Note: Some vehicle dimension figures are approximate only and may vary due to options and accessory fitment and weight carried. External dimensions – Length (mm) 4815 – Width (mm) 1820 – Height (mm) 1470 – Wheelbase (mm) 2775
        Aurion AT-X

        Note: Some vehicle dimension figures are approximate only and may vary due to options and accessory fitment and weight carried. External dimensions – Length (mm) 4825 – Width (mm) 1820 – Height (mm) 1470 – Wheelbase (mm) 2775

    • Simon

      He is correct, the Camry is classed as a medium size car in Australia, while the Aurion is classed as a large size car.  Get your facts write before you write such nonsense.

      • LEE

        why would a car that is 481.5cm long be a medium size car while a car that is 482.5cm long is classed as a large car? – sounds like rubbish to me

        • no one is buying that

          agreed – lets face it, the aurion is a Camry V6, and it is sold as such in other markets.  No one is actually buying the whole “Camry is a medium car, Aurion is a large” – one is a 4 cylinder large car, one is a 6.  The interesting part will be when Ford launches the Ecoboost Falcon – will it mysteriously become a RWD medium car?  I don’t think so!

  • I’m Always Right

    Well Done Toyota… I will buy one without thinking twice… 

    • AndyGF

      ^^ Atypical toyota customer right there…

      • I’m Always Right

        Andy i have never owned a Toyota but Falcon, Commodore, Mazda6 , Mitsubishi Magna Sports and always thought about Toyota as Boring and white goods on wheels. But sales statistics, reliability statistics are a compelling reason why not to buy. I have sat with friends who drive Camrys’ or corollas and could not fault the refinement as compared to the cars i owned. 

        • LEE

          I have had both a Camry Sportivo and Corolla Ultima – both company cars – can’t complain they did their job. But when spending my own dough I’ll buy something with personality

      • I’m Always Right

        Also AndyGF i like 6’s as opposed to 4’s. But that’s me. The way petrol prices are going, gone are the days for petrol commodores and falcons ( for an average salaried buyer- like myself :) ) So i think Camry with all the space and refinements is a much better proposition…. Cheers

  • Pingback: Toyota Camry Review | Car and Automotive Trends | AutoFamous.info()

  • Valet Dabess

    Making the panel gaps smaller is great. On my car the gaps are so big around the tail gate I thought it wasnt closed properly

  • Pingback: Toyota Camry Review | Australian Top News()

  • Pingback: Newest Used Cars Costs Information()

  • Luke Brinsmead

    If the Camry didn’t have a good reliability reputation and was more expensive it would be laughed at.

  • Martin

    Still couldn’t convince me to buy one over an Optima, Mondeo, Accord Euro, Mazda6.

    • jr

      maybe you should drive one ?

      • Martin

        The interior and exterior styling are not to my taste, so why would I bother.

  • Demonaz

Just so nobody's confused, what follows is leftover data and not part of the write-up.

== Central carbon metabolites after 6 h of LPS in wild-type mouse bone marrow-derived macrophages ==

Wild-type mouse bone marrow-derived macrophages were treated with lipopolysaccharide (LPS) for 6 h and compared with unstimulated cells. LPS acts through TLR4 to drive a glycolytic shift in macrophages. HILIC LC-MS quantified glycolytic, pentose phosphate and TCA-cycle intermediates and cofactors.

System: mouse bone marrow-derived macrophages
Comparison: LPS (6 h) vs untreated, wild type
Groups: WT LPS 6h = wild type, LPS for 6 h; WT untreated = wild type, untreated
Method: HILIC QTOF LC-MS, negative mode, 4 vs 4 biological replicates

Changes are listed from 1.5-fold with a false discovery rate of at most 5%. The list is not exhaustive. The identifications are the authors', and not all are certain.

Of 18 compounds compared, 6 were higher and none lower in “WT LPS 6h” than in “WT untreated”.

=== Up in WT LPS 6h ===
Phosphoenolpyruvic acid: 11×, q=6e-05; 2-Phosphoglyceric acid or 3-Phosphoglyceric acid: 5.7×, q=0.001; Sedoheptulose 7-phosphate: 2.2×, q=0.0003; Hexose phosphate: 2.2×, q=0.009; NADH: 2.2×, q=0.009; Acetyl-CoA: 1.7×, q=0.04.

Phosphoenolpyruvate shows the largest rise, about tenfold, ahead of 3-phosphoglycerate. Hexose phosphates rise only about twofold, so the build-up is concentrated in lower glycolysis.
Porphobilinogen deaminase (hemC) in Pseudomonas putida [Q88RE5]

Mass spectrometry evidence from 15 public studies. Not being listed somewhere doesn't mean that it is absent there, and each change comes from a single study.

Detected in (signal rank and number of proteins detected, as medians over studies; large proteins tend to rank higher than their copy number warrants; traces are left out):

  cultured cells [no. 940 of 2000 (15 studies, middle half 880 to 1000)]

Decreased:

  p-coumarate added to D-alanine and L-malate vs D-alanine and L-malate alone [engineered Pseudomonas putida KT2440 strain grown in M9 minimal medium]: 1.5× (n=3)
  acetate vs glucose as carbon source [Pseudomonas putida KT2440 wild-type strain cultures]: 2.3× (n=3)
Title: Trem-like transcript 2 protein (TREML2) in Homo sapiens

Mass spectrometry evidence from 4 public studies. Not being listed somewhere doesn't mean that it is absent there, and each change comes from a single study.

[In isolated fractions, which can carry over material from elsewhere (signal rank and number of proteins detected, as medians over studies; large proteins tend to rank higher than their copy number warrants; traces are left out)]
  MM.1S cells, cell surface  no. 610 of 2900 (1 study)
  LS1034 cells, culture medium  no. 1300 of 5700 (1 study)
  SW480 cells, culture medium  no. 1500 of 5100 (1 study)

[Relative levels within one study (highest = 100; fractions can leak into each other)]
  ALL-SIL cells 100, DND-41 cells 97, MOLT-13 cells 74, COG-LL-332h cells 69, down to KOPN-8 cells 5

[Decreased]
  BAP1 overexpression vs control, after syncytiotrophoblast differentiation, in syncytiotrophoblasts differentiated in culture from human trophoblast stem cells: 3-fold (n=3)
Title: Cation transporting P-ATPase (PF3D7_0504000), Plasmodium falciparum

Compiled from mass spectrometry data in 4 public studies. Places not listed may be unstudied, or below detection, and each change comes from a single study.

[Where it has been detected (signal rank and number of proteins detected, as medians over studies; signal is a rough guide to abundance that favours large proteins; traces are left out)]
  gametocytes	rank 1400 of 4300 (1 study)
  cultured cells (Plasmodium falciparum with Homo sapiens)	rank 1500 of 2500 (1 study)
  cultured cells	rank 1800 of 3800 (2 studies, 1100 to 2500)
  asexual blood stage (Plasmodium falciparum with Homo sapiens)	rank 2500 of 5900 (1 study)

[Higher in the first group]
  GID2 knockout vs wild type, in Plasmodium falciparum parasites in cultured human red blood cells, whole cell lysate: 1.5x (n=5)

Digital radio! Although it may seem insignificant, it’s a great move by Toyota. This Camry Atara SL is now the best equipped medium size car, outdoing the Accord Euro.

    • Hhd

      The honda accord euro has the worst rear leg room in the medium size segment toyota has created a winner

    • Stewart

      Only problem with the digital radio is that there is no digital coverage outside metropolitan Western Australia.

    • MisterZed

      Yeah right.  Where’s the panoramic moonroof that the i45 and Optima have? Where are the LED tail-lights?

  • VW

    Something must be wrong with those pictures. That cant be the new Camry. The front end is basically unchanged and it looks like 1/4 of the tail light is missing.

  • Anthony Mindel

    I would still rather have a new Accord Euro,as that is the classiest mid sized sedan on the market.

    • NICK

      It is the worst car have u ever sat in the back horrible unless u r a midget i would not by one in a fit

  • tekkyy

    how did we get short-changed again with equipment?
    (AU vs. US model)

    what excuse have they got this time for removing the passenger knee and rear side airbags?

    • Toyota Guru

      Yep, cost-cutting is alive and well at Toyota.

  • MisterZed

    9.3 seconds 0-100 is embarassingly slow.  i45 does it in about 8.3 seconds.

    • Josef

      I never accelerated from o to 100km/h it is not important what is important is say 40 to 80 or 60 to 100.

      • Bob

        Neither of which it does well. 

    • Lukaas


      They still both slow, who drags with family sedans?

      • Tomas79

        Falcodore owners do…
        Have you ever heard of the FPV or HSVs?

    • Bert

      DZ621 do your homework next time  HYUNDAI  i45  0-100KPH = 10.9SEC

      • MisterZed

        Wrong.  Those tests were done in Singapore on a 2.0 LITRE i45.  The i45 we get in Australia has a 2.4L engine. 

    • Scattach

      But who wants a Hyuandi.

  • Michael Todd

    I cant help but think this is a step backwards in design. I dont like the shape at all. Honda Civic meets Holden Epica.

  • Pingback: Camry sings a familiar, if boring, tune – The Republic | occasion auto : blog généraliste()

  • Bob

    Still rather a Kizashi (manual, not cvt), Mondeo or even a Jetta.

    • Bert

      Buying a kizashi is like winning last place at the races because suzuki cant give them away name your price on one i am sure they will deal!  And in years to come they will be worth nothing.

      • Sumpguard

          In years to come all cars sold new today will be worth nothing. At least I’d enjoy the ownership experience in the Kizashi.  You can keep the camry thanks and I can’t agree with the comment above re the styling . I’m not convinced by it at all.